“You who believe! People should not ridicule others who may be better than themselves; nor should any women ridicule other women who may be better than themselves…”  (Surah Al-Hujurat, 49: 11)


The criteria taken into account by believers while assessing others are their faith, good values and sincere efforts to draw nearer to Allah. This being the case, they never humiliate or provoke anyone because of his physical weaknesses. On the contrary, these weaknesses evoke feelings of mercy in believers and thus they make a sincere effort to eliminate them. Similarly, believers never embarrass others because they mispronounce a word, stumble, or fail to deal with the kind of unfavorable situation which one may encounter at any time.


Moreover, believers never indulge in offensive behaviour, such as mockery, just to amuse themselves. They take no pleasure from a joke, conversation or attitude which is intended to offend people. They never lapse into such behaviour. Furthermore, in any incident in which an individual is mocked or humiliated, they can never remain silent. Believers are entirely on the side of the person who is being harassed and never let others hurt him. As a matter of conscience, they can imagine how such behaviour as they would never like to experience themselves, can also cause offence to others.


All this meticulous attention to proper behaviour is because of their fear of Allah and the exemplary moral values to which they adhere. Their conscience and understanding of compassion prevent them from engaging in any such graceless act as mockery. Besides, aware that Allah warns mockers of a bitter torment in hell, they strictly avoid such an attitude:


“Woe to every scorner and mocker who has amassed wealth and hoarded it! He thinks his wealth will make him live forever. No indeed! He will be flung into the Shattered. And what will convey to you what the Shattered is? The kindled Fire of Allah reaching right into the heart. It is sealed in above them in towering columns.”  (Surah Al-Humazah, 104: 1-9).


14. Not to Call People by Derogatory Nicknames.


The Qur’an commands believers not to violate the rights of others and believers are sedulous in complying with this command; they always treat each other with respect, esteem and honour. One habit they particularly avoid is calling one another by offensive nicknames.


As we know, this is quite prevalent in societies in which people do not live by the values of the Qur’an. Often, they have ulterior motives in doing so. The negative impressions people avoid sharing with one another are mostly expressed by giving nicknames to people. Sometimes, the intention is to humiliate, ridicule or offend people. These names often express other’s errors or weaknesses. Hence, every time someone is called by his nickname, he is ridiculed and thereby offended. Believers, however, never use a name that would cause resentment to others because of Allah’s commandment:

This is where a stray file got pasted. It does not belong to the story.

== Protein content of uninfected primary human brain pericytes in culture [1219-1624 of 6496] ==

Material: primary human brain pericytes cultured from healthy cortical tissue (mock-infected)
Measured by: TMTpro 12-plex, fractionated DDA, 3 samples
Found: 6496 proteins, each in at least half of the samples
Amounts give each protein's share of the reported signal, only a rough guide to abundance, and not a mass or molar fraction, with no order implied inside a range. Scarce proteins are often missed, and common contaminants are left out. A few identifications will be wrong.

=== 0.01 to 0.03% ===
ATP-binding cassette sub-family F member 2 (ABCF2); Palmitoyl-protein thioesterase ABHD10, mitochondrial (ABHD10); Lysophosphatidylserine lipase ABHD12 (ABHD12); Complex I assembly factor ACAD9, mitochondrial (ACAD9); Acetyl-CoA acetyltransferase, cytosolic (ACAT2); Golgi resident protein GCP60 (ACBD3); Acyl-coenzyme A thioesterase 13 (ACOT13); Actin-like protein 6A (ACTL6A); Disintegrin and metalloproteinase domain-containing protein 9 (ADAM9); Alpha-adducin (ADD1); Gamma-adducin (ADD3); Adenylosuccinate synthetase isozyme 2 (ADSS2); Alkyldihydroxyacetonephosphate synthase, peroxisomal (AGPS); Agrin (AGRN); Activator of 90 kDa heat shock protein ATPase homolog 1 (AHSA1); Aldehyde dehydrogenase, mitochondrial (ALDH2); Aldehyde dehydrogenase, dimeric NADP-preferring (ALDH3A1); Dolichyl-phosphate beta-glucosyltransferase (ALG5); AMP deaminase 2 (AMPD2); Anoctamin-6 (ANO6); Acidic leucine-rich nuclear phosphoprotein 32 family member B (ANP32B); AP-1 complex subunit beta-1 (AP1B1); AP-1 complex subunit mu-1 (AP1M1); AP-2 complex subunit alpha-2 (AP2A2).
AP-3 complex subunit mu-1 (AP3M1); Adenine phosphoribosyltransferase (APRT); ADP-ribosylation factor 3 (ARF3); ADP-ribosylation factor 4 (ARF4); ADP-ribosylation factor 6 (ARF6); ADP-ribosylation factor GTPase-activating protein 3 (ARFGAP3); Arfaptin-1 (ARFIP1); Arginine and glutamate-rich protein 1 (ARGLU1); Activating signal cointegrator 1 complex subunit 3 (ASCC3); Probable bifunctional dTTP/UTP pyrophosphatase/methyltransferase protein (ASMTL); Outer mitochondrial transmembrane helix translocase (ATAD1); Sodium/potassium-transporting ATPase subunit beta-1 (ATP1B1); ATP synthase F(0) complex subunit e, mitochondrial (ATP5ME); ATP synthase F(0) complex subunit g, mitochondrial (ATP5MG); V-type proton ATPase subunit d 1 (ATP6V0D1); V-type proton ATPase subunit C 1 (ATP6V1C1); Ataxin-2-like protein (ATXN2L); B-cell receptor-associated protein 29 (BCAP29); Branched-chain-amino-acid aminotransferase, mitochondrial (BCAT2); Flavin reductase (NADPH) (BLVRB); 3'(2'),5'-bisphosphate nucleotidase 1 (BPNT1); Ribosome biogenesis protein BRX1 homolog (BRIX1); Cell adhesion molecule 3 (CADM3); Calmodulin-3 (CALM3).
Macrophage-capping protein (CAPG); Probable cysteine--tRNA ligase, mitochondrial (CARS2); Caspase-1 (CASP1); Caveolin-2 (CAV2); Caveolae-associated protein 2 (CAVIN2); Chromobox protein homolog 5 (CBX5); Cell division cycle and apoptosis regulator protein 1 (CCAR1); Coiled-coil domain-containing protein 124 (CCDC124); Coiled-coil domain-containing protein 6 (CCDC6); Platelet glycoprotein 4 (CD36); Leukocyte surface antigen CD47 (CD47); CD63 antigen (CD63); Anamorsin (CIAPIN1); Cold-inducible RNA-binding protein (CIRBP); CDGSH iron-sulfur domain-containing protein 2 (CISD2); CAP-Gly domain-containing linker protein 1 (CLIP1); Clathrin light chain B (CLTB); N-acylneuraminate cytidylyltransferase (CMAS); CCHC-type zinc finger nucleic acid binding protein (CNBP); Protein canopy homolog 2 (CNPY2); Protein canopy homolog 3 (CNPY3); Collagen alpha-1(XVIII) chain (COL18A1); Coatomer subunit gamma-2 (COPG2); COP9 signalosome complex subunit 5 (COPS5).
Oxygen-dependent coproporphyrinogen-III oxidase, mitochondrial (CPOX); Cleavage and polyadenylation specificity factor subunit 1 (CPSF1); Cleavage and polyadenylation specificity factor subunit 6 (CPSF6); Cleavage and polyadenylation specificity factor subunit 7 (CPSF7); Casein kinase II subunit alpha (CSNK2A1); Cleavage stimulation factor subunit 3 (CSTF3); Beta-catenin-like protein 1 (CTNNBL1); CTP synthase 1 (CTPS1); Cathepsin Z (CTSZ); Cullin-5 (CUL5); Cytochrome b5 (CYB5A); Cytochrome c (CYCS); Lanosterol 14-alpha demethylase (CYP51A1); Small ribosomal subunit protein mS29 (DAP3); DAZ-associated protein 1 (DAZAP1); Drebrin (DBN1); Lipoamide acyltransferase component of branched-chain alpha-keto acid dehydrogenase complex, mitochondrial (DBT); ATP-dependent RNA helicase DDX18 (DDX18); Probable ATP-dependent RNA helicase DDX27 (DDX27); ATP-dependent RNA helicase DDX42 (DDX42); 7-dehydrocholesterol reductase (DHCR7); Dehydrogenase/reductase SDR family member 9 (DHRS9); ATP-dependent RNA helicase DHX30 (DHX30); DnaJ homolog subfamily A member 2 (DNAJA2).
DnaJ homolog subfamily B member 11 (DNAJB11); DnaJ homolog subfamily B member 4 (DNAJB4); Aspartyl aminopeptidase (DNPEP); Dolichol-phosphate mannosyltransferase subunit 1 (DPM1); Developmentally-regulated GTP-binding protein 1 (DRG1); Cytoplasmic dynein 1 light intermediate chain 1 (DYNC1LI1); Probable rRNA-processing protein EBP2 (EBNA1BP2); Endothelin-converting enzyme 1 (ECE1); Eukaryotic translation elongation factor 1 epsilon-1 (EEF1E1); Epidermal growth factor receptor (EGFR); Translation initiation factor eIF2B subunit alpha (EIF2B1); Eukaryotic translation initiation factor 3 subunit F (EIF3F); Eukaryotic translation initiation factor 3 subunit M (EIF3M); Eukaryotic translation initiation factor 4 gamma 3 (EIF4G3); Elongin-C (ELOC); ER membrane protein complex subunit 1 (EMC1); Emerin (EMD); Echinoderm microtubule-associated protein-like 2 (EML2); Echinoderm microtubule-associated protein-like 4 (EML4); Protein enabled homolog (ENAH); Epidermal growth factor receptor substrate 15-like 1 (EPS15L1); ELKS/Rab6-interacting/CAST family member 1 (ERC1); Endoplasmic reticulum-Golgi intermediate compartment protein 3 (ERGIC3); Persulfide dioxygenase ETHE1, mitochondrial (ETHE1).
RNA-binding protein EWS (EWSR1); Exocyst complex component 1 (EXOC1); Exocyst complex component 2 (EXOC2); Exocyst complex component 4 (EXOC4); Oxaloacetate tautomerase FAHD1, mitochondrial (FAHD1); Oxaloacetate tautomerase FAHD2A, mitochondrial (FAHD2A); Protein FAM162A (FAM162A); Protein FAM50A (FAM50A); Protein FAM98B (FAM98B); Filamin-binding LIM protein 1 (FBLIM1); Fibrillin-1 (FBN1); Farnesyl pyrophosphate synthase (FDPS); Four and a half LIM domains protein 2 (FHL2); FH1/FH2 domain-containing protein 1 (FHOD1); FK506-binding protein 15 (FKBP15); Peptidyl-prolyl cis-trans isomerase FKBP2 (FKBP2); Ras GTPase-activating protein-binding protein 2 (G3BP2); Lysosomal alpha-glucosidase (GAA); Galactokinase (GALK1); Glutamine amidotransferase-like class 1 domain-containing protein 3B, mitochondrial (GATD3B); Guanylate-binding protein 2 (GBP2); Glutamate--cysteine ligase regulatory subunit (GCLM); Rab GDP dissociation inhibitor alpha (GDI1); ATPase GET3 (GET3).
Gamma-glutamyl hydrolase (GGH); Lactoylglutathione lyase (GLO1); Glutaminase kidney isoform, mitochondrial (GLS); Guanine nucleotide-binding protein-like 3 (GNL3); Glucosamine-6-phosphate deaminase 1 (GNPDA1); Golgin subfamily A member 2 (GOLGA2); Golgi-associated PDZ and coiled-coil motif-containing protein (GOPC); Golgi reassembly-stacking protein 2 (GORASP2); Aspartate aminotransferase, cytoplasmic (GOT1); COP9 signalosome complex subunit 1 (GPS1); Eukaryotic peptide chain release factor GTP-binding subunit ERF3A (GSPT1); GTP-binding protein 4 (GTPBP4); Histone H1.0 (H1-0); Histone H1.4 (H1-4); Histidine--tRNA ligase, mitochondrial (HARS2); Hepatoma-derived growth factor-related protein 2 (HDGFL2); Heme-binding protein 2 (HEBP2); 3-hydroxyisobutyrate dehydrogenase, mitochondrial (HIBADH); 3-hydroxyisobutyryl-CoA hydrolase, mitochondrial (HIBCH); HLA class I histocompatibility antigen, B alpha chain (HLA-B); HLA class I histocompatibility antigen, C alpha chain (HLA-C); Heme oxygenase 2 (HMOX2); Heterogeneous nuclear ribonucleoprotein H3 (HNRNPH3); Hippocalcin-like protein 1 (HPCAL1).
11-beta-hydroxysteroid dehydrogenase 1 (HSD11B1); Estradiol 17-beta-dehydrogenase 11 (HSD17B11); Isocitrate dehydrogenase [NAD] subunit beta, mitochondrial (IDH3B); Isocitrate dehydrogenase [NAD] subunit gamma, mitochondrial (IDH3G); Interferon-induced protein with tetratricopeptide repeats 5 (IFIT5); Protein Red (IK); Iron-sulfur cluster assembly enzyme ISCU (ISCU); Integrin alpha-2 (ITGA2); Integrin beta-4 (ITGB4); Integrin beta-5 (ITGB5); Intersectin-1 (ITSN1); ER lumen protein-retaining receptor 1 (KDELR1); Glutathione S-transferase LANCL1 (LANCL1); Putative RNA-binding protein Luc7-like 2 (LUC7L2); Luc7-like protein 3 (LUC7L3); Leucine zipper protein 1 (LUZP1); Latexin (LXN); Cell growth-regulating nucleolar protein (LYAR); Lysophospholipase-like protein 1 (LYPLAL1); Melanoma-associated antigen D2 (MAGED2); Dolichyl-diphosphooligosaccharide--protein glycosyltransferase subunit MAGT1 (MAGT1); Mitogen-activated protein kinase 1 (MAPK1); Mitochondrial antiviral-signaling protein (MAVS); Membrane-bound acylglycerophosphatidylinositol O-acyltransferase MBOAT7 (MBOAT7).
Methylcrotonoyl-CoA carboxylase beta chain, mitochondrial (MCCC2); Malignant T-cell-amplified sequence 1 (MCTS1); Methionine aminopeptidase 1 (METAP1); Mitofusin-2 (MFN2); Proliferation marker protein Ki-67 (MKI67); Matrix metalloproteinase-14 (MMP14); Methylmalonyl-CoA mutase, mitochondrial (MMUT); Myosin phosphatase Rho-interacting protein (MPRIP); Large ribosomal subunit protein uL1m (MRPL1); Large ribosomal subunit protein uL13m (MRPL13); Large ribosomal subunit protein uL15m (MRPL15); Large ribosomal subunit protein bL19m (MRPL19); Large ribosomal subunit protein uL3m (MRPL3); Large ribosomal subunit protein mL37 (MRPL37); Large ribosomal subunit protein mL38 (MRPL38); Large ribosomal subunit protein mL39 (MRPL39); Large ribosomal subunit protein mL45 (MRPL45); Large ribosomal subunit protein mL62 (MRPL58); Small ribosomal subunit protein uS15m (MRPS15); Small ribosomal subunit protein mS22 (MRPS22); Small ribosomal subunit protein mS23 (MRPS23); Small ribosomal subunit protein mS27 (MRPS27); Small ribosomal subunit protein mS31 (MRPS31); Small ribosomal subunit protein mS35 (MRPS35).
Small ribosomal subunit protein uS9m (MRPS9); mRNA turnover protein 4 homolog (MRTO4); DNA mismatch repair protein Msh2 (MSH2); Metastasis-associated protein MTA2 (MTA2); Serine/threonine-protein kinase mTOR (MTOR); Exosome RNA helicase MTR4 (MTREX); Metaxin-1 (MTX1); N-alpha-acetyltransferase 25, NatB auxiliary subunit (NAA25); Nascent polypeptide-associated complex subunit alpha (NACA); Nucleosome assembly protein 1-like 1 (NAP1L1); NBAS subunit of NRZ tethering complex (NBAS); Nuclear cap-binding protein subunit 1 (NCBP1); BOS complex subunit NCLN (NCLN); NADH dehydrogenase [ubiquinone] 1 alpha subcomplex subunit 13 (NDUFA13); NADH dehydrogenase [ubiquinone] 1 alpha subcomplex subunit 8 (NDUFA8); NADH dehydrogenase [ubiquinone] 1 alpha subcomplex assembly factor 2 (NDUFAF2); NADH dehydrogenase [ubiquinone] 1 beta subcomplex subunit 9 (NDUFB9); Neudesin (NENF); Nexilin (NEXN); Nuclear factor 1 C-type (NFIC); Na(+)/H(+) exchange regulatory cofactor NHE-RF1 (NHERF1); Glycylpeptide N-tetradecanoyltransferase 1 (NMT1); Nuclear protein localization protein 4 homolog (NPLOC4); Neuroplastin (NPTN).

“You who believe! People should not ridicule others who may be better than themselves; nor should any women ridicule other women who may be better than themselves. And do not find fault with one another or insult each other with derogatory nicknames. How evil it is to have a name for evil conduct after coming to belief! Those people who do not turn from it are wrongdoers.” (Surah Al-Hujurat, 49: 11)


In compliance with Allah’s command, believers are frank enough to express one another’s faults and thereby purify them of these flaws. Since they openly and sincerely express their opinion, they never feel the need to imply something.


This is, at the same time, a clear manifestation of the compassion believers feel for one another. They never adopt even the slightest attitude that would cause uneasiness or distress to others. Through these values, they become role models for those who do not adhere to the values of the Qur’an.


15. Feeding the Needy.


As is stressed throughout this book, Allah urges people to be compassionate towards the needy and not to ignore the needs of the poor. He draws attention to the fact that sharing one’s possessions and money with the needy is a deed with which He would be pleased. Furthermore, when someone inherits wealth, it is recommended that he allocate a certain share to the poor.


This is why, when believers inherit, they give relatives, orphans and the poor a certain share. Allah’s recommendation regarding this is expressed as follows in the Qur’an:


“If other relatives or orphans or poor people attend the sharing-out, provide for them out of it and speak to them correctly and courteously.” [Surah An-Nisa’, 4: 8]


This practice of believers also makes manifest the elevated nature of their conscience and compassion. They never amass a fortune while they are surrounded with many needy people.